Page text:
The Worst Werewolf by Jacqueline Rohrbach

Rating: 4.5 Stars

Publisher: NineStar Press

Genre: Gay Paranormal – Werewolves Predominantly, A Dash of Vampires

Tags: Werewolf Packs, Gory, Black Humour, Dark and Psychological, Ensemble of Characters, Some Romance Leanings, Sci-Fi (Small) Component

Length: 263 Pages

Reviewer: Kazza K

Purchase At: amazon.com, NineStar Press 

Blurb:

The werewolf said, “Race you to the road.” It was the last thing Tovin heard before his life became uncomfortably complex.

Before that night in the forest, Tovin was the type of guy to play it safe. Happy wearing the same shoes, buying the same deodorant, and eating the same meals day after day, he thought his simple existence was pretty great.

At least until his boyfriend Miller dumped him for being boring. Heartbroken but on a mission of vengeance, Tovin decides to start a new life filled with excitement, danger, and maybe a meal from a questionable food truck.

A date with Garvey was going to start it all. Handsome, sophisticated, the man was everything Tovin thought he needed. It was a pity when he turned out to be a werewolf on a mission to save his pack from destruction.

Now Tovin is caught up in Garvey’s world.

Abducted and forced to be the bloodservant of a powerful Alpha, he lands right in the middle of a brewing conflict that threatens to destroy humanity. An overall bad situation. So why does he still think back to that night of the forest when Garvey’s lips were on his?

Review:

Bit of a heads up, don’t go into The Worst Werewolf thinking standard MM romance, and while there is something between at least two of the characters, the book is an ensemble cast, meaning Tovin and Garvey spend more time apart and others get a lot of page time. There is one scene that could constitute physical connection but that’s it. Don’t pick it up if you must have sexy alpha and sweet omega weres, or two alphas that meet, maybe there’s instalove – because shifters, mine is thought often – because shifters, there’s a blowjob or some can’t help it hot sex at first, they know they love one another but don’t lay it out because miscommunication, still have hot sex though, have a bit of a pack issue with theirs or another pack along the way, a fight, perhaps, then they get cuddly, say I love you and fuck until the cows come home. The End. I’m not being insulting when I lay this out because, hey, you’ll find 4 and 5 star reviews by me on here with those exact arcs and stories, but this is not one of those books. This is more concentrated plot and world building, psychological, and any romantic relationship is not in-your-face obvious at this point. I’ll also split hairs and say this book is about werewolves as opposed to shifters.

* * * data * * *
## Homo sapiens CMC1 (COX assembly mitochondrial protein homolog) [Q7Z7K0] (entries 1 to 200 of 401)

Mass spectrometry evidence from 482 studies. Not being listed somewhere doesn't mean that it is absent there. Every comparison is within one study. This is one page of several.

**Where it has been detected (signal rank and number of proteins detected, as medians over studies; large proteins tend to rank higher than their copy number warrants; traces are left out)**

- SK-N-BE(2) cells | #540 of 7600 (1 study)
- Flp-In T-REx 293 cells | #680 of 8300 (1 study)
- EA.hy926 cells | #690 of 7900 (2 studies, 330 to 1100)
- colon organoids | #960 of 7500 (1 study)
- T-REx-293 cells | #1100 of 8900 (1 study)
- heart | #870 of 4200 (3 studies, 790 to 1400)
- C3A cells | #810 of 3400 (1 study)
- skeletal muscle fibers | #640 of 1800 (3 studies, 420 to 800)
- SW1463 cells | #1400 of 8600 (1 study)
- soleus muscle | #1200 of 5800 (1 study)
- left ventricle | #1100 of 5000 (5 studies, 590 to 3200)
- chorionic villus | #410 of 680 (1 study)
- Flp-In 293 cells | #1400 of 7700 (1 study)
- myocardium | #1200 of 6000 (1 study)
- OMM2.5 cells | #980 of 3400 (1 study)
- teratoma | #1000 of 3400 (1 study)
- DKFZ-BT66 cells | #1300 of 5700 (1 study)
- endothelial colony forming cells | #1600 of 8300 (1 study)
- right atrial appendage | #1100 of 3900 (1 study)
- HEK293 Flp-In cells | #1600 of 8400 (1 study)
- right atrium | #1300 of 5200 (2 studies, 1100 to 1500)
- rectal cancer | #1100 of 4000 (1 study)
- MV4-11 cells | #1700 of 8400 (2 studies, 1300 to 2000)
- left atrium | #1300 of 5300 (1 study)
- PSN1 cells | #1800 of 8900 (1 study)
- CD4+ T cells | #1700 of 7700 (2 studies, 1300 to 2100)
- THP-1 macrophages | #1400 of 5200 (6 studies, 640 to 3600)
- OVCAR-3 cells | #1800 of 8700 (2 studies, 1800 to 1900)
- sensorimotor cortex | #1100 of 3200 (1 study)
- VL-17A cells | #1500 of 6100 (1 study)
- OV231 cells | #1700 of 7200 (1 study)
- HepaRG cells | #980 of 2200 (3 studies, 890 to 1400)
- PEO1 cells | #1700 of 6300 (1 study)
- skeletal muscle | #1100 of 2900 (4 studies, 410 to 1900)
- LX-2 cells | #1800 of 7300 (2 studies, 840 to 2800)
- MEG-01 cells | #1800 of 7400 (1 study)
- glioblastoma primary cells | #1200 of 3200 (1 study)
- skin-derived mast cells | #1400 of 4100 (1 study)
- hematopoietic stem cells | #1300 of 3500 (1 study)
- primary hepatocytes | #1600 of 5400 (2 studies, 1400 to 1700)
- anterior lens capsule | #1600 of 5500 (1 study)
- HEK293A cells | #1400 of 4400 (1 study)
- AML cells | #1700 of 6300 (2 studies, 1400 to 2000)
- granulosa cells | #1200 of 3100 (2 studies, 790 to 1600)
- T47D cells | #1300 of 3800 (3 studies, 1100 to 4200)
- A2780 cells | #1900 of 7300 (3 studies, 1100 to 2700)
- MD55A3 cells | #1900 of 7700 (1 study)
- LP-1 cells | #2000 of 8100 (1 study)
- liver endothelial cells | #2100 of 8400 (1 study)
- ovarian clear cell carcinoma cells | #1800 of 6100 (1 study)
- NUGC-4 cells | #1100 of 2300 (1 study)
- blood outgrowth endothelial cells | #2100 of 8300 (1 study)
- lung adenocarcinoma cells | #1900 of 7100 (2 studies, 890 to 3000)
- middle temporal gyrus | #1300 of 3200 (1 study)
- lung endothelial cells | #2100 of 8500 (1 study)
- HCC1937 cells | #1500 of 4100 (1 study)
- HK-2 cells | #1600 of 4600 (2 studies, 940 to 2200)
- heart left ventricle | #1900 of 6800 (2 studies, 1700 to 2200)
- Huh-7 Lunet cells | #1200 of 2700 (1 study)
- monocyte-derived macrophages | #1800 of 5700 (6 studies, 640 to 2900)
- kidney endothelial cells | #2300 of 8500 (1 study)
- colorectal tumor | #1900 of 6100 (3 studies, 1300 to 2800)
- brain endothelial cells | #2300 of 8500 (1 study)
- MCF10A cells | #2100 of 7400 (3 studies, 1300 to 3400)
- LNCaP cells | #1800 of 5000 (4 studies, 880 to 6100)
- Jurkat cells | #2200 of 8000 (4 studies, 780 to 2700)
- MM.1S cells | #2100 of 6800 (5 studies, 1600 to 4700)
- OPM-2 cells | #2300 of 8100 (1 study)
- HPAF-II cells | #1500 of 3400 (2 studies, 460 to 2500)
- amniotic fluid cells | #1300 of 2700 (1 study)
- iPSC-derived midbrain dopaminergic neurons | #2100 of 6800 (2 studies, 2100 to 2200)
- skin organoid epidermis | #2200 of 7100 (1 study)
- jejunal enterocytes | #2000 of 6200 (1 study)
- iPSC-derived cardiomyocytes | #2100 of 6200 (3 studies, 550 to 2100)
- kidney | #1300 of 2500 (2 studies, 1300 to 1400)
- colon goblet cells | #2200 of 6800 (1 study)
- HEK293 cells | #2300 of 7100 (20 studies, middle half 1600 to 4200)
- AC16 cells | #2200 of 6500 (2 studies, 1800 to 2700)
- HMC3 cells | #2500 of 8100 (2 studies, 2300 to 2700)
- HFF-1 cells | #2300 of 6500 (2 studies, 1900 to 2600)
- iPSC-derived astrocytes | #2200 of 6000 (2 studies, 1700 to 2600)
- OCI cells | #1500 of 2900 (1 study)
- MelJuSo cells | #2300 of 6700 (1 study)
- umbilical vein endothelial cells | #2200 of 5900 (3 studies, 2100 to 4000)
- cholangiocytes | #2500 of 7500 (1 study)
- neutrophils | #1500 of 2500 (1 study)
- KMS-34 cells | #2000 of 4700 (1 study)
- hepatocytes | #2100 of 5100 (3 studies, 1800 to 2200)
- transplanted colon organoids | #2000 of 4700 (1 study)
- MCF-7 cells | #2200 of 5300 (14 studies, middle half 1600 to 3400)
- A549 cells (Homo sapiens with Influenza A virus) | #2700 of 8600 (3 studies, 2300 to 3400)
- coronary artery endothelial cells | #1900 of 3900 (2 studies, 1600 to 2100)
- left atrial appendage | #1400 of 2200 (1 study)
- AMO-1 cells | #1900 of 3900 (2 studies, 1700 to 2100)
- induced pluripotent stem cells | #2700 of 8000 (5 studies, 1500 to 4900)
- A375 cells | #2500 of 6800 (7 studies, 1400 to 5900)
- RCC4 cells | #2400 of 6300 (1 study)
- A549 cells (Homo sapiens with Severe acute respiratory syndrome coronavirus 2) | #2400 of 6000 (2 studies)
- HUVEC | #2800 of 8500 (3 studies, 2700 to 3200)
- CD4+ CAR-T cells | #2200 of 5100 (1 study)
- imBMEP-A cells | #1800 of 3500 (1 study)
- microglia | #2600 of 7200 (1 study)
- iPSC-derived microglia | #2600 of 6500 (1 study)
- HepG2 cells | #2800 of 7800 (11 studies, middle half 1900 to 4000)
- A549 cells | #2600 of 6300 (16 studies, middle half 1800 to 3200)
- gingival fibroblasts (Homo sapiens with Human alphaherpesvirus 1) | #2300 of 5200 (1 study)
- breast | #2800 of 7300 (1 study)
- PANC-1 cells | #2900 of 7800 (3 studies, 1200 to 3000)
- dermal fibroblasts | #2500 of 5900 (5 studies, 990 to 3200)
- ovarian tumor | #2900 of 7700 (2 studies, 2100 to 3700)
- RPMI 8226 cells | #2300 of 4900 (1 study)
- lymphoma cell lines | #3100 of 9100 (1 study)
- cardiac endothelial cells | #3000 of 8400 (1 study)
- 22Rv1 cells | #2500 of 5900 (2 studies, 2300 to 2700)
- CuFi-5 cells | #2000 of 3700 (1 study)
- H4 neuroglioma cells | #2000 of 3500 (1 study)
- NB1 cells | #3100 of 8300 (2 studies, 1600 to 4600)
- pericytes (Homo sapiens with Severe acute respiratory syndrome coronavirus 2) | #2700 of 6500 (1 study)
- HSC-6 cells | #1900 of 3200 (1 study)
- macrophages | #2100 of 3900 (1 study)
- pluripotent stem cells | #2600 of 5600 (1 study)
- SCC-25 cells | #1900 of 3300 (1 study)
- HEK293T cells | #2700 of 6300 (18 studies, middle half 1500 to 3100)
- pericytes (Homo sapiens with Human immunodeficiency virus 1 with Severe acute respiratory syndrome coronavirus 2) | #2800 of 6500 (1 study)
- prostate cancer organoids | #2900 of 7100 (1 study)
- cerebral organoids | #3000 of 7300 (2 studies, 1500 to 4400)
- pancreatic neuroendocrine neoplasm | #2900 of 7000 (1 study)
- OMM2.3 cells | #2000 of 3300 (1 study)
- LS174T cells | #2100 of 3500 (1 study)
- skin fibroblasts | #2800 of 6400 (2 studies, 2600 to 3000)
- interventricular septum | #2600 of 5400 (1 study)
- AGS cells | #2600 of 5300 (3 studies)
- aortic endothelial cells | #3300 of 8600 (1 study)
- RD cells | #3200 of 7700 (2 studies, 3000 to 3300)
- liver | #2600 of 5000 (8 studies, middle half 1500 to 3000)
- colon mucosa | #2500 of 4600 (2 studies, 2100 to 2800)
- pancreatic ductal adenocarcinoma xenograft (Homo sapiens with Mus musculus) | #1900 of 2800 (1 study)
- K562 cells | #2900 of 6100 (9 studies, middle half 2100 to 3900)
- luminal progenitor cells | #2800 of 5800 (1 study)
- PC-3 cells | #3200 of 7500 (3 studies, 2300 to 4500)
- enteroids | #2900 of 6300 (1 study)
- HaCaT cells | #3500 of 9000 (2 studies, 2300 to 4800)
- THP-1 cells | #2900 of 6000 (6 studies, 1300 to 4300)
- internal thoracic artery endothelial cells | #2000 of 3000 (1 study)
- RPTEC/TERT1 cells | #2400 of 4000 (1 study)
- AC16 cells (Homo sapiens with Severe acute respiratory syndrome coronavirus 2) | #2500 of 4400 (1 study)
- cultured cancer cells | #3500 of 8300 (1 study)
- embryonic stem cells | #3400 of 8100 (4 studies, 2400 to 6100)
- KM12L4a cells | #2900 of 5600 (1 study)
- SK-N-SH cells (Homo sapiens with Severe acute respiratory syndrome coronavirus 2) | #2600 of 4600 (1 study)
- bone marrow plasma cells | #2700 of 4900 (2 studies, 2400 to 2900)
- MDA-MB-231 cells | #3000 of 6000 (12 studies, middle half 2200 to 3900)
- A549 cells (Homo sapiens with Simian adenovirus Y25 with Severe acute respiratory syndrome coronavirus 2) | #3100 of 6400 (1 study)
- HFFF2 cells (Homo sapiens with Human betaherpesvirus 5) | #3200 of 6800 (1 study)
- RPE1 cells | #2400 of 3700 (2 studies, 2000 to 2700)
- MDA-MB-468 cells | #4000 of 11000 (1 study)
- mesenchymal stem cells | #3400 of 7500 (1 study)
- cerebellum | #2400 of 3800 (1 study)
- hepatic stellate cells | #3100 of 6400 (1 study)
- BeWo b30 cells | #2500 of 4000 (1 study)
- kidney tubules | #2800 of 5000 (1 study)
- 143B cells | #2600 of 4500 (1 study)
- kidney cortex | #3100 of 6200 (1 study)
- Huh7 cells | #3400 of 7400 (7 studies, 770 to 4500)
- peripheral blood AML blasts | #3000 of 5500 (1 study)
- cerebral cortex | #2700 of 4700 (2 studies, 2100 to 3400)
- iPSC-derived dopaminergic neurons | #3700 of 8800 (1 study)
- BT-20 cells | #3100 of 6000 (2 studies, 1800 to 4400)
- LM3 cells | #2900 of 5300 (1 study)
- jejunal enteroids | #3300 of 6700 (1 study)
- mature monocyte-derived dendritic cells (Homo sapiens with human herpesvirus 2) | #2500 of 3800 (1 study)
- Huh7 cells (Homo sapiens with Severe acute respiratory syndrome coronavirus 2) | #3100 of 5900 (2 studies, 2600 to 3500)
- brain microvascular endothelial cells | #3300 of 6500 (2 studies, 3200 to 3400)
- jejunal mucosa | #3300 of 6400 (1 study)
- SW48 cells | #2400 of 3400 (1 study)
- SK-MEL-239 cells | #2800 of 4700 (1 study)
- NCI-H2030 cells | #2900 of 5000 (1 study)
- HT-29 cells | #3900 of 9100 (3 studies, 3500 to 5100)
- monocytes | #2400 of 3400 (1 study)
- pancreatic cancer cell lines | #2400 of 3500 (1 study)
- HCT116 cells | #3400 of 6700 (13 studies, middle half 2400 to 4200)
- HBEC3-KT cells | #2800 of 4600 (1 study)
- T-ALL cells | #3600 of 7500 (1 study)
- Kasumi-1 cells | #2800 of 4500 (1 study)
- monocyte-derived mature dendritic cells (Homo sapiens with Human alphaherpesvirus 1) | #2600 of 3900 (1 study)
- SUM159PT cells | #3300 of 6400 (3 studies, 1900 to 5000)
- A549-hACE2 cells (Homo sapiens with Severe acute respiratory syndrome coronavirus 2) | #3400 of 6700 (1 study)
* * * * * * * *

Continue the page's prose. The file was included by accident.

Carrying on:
Tovin has a date with a guy he met online, Garvey, because it’s time to leave his ex behind and try to be the guy people, and himself, think he isn’t. Online dating is petty daring for a guy who likes pub trivia, Matlock reruns, and no discernible change in his habits.

Garvey is certainly hot, they have a nice night at pub trivia, although some new women give him a run, then Garvey suggests they go into the woods and have sex. Ordinarily Tovin wouldn’t do this, but he’s new Tovin, risk-taking Tovin, so why not do something daring and different? Once they’re deep enough in the woods there’s a kiss and Tovin’s pants come down – all seems to be going in the right direction. When howling starts Garvey assures him it’s feral dogs, not exactly an untruth, and not to worry, a definite untruth. The howling becomes more incessant and Tovin wants out of there but after Garvey goes to have a look-see he won’t let Tovin leave. More than that, he actually tells him a few actual truths about what he is, a werewolf, or Moondog, and what the intentions are for Tovin, or part thereof; he’s being taken to a distribution centre to be sorted and sent to a werewolf as a bloodslave. The date has turned weird, granted, but werewolves and bloodslaves? Worst date. Ever!

Tovin had heard all the horror stories about online dating. People who were far less attractive than their profile picture, people who lied about their jobs, people obsessed with their exes to the point of being stalkers. His date turned out to be a werewolf.
And a jerk. Race you to the road. That was the last thing Tovin heard from Garvey before things went sour. Now Tovin was running. Only he was doing a terrible job of it.

Tovin thinks Garvey is joking at first, then he just thinks he’s insane, neither is a good option. He tries to escape but Tovin is nothing if not klutzy and uncoordinated so a lot of tripping ensues. Garvey making a personal game out of chasing Tovin through dark woods does not help matters.

The next thing Tovin knows he’s in a minivan with other humans being transported somewhere. None of this computes and none of it can be good, especially when he hears the banter between the two women driving/navigating. Tovin tries to escape by rolling out of the moving van but all he does is further injure himself and the women debate a bit more about his fate, particularly Nadine. A potential bloodlsave who is black, blue, purple, bleeding with a broken leg is not going to go well for Yuri or Nadine so Nadine sees a way out –